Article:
How to: Implement Various Producer-Consumer Patterns

This topic describes how to implement the producer-consumer pattern in your application. In this pattern, the producer sends messages to a message block, and the consumer reads messages from that block.

The topic demonstrates two scenarios. In the first scenario, the consumer must receive each message that the producer sends. In the second scenario, the consumer periodically polls for data, and therefore does not have to receive each message.

Both examples in this topic use agents, message blocks, and message-passing functions to transmit messages from the producer to the consumer. The producer agent uses the concurrency::send function to write messages to a concurrency::ITarget object. The consumer agent uses the concurrency::receive function to read messages from a concurrency::ISource object. Both agents hold a sentinel value to coordinate the end of processing.

For more information about asynchronous agents, see Asynchronous Agents. For more information about message blocks and message-passing functions, see Asynchronous Message Blocks and Message Passing Functions.

In this example, the producer agent sends a series of numbers to the consumer agent. The consumer receives each of these numbers and computes their average. The application writes the average to the console.

This example uses a concurrency::unbounded_buffer object to enable the producer to queue messages. The unbounded_buffer class implements ITarget and ISource so that the producer and the consumer can send and receive messages to and from a shared buffer. The send and receive functions coordinate the task of propagating the data from the producer to the consumer.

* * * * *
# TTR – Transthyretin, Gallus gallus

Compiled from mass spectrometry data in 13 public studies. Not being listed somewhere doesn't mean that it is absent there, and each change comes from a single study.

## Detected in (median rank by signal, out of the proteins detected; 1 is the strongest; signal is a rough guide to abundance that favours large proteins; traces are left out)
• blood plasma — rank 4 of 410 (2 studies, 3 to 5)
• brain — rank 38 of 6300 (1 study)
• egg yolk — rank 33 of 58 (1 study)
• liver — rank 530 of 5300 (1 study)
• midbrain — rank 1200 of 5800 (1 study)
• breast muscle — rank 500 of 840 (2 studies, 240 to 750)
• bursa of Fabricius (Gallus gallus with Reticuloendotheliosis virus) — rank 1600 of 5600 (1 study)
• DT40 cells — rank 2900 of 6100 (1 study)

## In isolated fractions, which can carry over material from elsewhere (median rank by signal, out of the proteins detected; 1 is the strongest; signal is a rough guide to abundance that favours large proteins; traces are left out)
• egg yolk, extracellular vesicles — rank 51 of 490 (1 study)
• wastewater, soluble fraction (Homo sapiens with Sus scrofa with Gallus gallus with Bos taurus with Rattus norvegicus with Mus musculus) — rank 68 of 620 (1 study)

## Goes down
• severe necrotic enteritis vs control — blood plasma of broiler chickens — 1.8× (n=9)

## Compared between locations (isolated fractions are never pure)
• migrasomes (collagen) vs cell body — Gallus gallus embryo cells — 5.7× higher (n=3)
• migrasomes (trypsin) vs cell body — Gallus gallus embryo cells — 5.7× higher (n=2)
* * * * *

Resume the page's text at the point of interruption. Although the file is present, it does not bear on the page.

// producer-consumer-average.cpp 
// compile with: /EHsc
#include <agents.h>
#include <iostream>

using namespace concurrency;
using namespace std;

// Demonstrates a basic agent that produces values. 
class producer_agent : public agent
{
public:
   explicit producer_agent(ITarget<int>& target, unsigned int count, int sentinel)
      : _target(target)
      , _count(count)
      , _sentinel(sentinel)
   {
   }
protected:
   void run()
   {
      // Send the value of each loop iteration to the target buffer. 
      while (_count > 0)
      {
         send(_target, static_cast<int>(_count));
         --_count;
      }
      // Send the sentinel value.
      send(_target, _sentinel);

      // Set the agent to the finished state.
      done();
   }
private:
   // The target buffer to write to.
   ITarget<int>& _target;
   // The number of values to send. 
   unsigned int _count;
   // The sentinel value, which informs the consumer agent to stop processing. 
   int _sentinel;
};

// Demonstrates a basic agent that consumes values. 
class consumer_agent : public agent
{
public:
   explicit consumer_agent(ISource<int>& source, int sentinel)
      : _source(source)
      , _sentinel(sentinel)
   {
   }

   // Retrieves the average of all received values. 
   int average()
   {
      return receive(_average);
   }
protected:
   void run()
   {
      // The sum of all values. 
      int sum = 0;
      // The count of values received. 
      int count = 0;

      // Read from the source block until we receive the  
      // sentinel value. 
      int n;
      while ((n = receive(_source)) != _sentinel)
      {
         sum += n;
         ++count;
      }

      // Write the average to the message buffer.
      send(_average, sum / count);

      // Set the agent to the finished state.
      done();
   }
private:
   // The source buffer to read from.
   ISource<int>& _source;
   // The sentinel value, which informs the agent to stop processing. 
   int _sentinel;
   // Holds the average of all received values.
   single_assignment<int> _average;
};

int wmain()
{
   // Informs the consumer agent to stop processing. 
   const int sentinel = 0;
   // The number of values for the producer agent to send. 
   const unsigned int count = 100;

   // A message buffer that is shared by the agents.
   unbounded_buffer<int> buffer;